Jean Monnet pp 86-113 | Cite as

Jean Monnet, the United States and the French Economic Plan

  • Irwin M. Wall


It would be difficult to overestimate the importance of Jean Monnet in the history of the postwar reconstruction of Western Europe. In many ways Monnet’s ideas shaped the structure of the economy of postwar Europe, and consequently, determined much of its political evolution as well. Monnet’s influence was not a reflection of any specific position he held. He was first, head of the French Supply Council, the economic purchasing mission that coordinated French imports from the United States to France under Lend-Lease. In January 1946 he became head of the Commissariat du Plan, a newly-created structure to oversee the rebuilding of the French economy, attached directly to the Prime Minister’s office. From that position he later went on to assume the presidency of the European Coal and Steel Community. During the actual work of constructing the European Common Market from 1955–7 he held no official position at all, rather leading a pressure group, the Action Committee for the United States of Europe. Monnet was neither politician nor technocrat, nor a charismatic leader of the masses.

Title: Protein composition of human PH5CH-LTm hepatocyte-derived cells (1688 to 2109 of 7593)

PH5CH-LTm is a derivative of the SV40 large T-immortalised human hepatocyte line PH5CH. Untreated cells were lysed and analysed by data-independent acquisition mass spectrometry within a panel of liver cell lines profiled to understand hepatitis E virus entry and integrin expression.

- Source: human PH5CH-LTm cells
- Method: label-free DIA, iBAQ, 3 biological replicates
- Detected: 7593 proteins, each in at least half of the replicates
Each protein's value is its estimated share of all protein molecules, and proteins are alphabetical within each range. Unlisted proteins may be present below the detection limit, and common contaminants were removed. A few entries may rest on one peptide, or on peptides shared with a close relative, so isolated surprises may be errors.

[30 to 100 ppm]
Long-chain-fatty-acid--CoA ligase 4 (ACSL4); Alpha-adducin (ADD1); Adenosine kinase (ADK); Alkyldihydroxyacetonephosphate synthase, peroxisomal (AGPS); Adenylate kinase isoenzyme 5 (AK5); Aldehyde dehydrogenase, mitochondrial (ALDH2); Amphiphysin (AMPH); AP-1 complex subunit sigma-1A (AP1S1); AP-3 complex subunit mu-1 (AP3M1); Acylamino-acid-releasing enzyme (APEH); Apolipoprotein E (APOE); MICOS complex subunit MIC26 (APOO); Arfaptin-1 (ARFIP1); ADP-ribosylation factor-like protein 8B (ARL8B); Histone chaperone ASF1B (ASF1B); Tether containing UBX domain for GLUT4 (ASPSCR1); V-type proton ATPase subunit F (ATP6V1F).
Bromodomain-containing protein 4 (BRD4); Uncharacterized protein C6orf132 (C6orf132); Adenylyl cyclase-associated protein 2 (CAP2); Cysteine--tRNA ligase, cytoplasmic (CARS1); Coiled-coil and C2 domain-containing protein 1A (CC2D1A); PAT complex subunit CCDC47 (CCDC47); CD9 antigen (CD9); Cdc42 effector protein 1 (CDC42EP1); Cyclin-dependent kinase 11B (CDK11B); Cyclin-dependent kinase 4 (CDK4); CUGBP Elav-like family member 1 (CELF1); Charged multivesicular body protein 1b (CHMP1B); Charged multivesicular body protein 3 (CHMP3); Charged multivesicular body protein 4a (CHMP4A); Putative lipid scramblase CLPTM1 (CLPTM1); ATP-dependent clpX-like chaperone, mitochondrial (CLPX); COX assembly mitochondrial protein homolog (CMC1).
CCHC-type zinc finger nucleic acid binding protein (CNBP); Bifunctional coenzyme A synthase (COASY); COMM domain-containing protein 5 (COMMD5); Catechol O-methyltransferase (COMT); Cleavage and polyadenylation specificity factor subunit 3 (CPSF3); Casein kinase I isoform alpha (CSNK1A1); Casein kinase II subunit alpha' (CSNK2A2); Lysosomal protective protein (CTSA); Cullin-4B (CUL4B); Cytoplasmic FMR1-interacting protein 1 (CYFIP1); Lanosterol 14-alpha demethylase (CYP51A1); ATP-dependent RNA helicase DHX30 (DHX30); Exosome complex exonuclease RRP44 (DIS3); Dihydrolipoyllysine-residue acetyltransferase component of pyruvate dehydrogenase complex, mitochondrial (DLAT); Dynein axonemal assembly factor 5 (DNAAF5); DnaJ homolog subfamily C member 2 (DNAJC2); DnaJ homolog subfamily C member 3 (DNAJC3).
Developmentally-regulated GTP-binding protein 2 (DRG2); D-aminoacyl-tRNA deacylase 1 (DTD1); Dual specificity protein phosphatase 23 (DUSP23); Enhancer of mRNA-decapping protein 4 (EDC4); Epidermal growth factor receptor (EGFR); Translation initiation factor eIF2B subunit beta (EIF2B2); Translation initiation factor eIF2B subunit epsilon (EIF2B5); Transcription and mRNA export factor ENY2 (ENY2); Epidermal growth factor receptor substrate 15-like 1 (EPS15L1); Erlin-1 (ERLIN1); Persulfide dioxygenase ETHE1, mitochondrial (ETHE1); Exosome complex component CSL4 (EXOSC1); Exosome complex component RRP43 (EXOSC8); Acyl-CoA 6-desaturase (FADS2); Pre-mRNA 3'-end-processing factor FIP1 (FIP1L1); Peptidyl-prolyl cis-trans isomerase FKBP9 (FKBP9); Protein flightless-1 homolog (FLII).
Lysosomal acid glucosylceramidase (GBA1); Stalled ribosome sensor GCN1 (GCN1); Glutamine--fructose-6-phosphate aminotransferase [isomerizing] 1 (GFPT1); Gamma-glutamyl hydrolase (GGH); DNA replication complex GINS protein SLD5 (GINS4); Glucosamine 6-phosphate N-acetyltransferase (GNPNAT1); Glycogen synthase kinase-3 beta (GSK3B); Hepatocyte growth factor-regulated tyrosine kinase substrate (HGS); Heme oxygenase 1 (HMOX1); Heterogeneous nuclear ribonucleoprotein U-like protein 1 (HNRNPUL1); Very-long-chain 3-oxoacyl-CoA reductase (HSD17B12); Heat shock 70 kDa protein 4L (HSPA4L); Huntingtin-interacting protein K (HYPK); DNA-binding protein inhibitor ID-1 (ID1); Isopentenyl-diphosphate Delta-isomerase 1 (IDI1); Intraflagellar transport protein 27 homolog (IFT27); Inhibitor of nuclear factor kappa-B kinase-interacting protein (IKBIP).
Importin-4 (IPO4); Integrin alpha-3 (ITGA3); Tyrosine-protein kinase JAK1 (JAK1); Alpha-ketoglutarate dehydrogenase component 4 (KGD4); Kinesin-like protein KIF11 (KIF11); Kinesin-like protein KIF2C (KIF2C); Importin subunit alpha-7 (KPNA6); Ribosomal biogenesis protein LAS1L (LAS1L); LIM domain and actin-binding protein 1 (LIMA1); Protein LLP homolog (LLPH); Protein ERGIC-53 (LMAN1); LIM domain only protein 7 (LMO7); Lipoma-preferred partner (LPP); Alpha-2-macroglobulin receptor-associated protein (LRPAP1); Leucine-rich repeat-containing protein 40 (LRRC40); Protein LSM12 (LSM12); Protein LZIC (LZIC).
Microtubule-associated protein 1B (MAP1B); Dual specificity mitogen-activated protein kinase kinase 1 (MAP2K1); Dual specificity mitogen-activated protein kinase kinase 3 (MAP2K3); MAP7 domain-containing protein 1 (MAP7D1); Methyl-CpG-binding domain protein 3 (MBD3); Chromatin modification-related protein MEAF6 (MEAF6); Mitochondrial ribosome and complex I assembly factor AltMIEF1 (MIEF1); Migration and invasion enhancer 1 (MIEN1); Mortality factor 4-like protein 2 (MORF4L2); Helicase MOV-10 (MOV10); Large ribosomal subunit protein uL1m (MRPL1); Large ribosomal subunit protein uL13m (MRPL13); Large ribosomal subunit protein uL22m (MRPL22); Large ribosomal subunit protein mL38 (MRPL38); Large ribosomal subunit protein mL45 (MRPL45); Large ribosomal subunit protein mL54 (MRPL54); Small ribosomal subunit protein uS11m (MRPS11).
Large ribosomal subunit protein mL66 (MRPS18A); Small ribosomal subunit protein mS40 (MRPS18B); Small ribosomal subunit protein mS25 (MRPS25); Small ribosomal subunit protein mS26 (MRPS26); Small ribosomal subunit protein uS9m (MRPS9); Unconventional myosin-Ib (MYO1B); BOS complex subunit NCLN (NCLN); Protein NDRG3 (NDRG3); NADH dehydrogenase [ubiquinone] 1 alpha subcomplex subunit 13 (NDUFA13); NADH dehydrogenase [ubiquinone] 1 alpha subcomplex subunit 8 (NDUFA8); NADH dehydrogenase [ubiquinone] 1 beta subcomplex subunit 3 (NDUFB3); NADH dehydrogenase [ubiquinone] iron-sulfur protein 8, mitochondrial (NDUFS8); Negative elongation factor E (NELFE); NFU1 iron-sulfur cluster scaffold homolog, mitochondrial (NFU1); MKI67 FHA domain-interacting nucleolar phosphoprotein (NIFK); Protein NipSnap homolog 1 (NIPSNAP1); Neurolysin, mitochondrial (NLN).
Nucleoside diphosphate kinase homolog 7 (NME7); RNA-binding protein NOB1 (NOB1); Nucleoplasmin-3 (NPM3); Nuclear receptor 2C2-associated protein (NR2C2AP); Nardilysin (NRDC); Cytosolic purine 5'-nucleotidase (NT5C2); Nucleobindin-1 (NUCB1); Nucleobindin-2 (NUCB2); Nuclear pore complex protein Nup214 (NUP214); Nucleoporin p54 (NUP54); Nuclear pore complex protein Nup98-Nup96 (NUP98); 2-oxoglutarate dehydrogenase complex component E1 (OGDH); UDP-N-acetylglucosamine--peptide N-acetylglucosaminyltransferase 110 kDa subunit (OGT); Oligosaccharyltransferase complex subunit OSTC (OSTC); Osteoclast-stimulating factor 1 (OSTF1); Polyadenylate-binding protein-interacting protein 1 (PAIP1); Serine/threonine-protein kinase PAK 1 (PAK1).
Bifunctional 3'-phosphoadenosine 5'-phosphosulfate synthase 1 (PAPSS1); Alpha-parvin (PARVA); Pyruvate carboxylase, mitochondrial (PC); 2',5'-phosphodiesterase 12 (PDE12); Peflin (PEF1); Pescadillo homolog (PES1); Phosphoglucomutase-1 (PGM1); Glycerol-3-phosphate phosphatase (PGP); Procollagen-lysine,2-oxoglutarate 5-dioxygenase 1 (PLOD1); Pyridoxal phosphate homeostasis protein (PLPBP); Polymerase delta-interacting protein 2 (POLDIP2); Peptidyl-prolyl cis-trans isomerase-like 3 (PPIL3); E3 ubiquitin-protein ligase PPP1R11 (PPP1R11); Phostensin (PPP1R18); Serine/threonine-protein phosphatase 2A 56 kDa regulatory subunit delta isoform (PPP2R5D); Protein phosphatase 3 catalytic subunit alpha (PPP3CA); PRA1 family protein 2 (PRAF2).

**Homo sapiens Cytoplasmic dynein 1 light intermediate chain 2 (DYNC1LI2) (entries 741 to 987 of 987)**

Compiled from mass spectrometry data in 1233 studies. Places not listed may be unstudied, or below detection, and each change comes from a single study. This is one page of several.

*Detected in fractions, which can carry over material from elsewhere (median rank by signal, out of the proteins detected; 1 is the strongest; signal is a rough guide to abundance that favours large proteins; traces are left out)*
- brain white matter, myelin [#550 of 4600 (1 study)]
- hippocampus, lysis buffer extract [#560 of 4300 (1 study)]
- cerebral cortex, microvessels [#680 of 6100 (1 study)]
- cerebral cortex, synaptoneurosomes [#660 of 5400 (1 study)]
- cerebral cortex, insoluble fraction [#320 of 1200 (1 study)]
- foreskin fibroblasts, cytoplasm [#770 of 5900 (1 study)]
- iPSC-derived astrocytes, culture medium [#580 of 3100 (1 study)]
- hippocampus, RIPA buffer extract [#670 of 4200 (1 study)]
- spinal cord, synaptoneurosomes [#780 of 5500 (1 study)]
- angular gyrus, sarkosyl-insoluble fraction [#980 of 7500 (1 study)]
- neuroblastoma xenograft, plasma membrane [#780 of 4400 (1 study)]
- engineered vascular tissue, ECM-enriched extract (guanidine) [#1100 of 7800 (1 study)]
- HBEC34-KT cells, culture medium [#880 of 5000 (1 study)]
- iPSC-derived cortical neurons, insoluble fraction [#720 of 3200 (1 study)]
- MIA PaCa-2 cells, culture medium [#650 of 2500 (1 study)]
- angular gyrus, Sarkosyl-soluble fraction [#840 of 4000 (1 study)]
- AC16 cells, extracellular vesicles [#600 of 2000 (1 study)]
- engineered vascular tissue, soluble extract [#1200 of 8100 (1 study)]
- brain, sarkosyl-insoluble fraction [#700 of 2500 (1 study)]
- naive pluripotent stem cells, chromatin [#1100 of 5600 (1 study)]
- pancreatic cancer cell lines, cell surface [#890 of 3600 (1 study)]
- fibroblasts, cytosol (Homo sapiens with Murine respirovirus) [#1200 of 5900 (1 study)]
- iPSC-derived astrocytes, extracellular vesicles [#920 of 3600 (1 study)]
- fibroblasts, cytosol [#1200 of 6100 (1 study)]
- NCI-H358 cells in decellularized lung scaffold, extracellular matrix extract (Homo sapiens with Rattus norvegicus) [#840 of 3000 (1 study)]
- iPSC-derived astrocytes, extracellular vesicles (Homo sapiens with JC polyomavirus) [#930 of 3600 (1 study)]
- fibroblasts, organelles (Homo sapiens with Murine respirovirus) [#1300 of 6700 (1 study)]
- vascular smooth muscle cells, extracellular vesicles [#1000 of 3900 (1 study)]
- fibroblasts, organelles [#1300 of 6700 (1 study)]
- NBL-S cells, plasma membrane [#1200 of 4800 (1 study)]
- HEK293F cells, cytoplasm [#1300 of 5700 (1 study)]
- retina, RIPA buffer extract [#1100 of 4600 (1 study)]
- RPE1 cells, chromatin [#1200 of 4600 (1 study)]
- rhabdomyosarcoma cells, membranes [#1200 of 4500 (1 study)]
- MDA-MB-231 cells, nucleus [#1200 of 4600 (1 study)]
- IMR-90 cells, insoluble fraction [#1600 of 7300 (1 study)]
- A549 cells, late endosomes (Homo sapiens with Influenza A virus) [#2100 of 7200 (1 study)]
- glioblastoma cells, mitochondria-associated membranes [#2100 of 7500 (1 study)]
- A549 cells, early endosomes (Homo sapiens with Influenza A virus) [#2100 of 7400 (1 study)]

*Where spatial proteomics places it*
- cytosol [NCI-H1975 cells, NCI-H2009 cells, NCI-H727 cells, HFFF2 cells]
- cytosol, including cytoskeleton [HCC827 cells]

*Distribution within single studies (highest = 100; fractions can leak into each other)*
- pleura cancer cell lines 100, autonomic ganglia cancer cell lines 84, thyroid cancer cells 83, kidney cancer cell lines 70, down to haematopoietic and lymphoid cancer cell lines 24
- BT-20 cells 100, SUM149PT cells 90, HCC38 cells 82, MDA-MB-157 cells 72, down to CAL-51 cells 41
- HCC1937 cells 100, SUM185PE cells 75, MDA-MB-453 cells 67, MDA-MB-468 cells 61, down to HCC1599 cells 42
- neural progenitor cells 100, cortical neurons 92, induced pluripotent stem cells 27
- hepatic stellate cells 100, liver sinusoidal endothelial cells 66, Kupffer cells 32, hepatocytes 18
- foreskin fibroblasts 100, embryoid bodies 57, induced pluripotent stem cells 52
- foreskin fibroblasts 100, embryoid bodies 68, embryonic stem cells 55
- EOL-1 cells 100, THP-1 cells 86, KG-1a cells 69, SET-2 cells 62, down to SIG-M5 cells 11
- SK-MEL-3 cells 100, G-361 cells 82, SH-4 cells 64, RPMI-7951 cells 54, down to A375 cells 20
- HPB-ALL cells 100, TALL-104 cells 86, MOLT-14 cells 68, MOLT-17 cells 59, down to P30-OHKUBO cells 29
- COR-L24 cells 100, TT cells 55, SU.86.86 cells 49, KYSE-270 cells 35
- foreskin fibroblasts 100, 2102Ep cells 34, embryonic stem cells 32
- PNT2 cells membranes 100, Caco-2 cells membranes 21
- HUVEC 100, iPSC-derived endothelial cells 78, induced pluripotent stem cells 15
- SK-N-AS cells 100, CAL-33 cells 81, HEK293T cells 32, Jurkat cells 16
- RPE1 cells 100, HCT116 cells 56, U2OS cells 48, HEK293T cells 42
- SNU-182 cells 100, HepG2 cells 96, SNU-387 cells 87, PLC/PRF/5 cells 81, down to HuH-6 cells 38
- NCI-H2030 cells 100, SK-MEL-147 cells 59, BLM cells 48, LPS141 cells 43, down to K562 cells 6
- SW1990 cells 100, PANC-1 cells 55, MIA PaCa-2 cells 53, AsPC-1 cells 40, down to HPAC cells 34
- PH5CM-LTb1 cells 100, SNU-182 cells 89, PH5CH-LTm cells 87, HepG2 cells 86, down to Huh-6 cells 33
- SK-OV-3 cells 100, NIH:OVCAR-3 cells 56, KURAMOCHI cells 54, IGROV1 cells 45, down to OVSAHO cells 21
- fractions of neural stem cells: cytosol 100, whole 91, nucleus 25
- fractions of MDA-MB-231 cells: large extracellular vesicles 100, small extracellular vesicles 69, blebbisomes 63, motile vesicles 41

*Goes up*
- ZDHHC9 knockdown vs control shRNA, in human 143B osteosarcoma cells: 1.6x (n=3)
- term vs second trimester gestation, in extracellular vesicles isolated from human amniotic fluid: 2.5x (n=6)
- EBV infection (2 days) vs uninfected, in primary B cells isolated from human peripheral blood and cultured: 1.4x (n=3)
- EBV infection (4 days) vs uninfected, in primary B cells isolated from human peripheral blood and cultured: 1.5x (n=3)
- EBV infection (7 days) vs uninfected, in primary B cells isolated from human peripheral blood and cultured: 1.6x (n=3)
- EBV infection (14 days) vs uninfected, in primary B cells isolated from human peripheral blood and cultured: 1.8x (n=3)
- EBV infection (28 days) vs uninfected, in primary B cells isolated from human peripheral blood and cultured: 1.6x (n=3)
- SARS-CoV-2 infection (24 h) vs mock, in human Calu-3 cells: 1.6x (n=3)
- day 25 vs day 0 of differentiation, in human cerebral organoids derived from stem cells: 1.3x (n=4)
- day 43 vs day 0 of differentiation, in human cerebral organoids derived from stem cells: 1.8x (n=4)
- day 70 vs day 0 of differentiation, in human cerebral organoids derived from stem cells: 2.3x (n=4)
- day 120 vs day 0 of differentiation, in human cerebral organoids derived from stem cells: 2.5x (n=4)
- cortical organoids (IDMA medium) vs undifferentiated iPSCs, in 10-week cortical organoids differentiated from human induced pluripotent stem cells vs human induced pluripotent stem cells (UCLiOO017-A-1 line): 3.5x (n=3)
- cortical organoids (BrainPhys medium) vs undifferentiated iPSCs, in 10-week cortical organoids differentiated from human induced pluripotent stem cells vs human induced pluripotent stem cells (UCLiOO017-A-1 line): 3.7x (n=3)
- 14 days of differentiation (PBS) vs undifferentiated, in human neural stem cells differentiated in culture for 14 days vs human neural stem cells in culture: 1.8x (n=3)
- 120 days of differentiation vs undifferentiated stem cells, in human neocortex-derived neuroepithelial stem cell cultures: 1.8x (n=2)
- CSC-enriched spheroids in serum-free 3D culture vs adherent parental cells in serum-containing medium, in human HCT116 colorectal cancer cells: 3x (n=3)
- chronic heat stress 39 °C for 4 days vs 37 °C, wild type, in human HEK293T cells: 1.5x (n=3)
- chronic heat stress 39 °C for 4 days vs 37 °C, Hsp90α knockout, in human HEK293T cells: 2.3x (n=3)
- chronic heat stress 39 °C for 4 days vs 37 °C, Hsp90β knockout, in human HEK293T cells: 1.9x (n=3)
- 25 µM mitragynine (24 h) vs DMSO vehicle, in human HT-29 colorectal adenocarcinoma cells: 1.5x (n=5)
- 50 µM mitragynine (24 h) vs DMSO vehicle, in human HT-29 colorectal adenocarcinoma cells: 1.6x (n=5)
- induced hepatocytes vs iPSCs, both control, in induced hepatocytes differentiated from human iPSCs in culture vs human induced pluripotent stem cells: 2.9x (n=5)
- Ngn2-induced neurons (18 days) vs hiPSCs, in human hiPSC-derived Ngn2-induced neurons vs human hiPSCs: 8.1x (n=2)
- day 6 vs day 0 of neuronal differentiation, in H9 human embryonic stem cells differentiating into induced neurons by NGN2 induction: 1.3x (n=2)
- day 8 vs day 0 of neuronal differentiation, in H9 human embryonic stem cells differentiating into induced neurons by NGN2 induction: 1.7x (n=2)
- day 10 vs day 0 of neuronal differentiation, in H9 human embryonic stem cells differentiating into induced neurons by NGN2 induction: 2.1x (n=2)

French Government American Negotiator Marshall Plan American Pressure Petty Bourgeoisie 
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© Douglas Brinkley and Clifford Hackett 1991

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  • Irwin M. Wall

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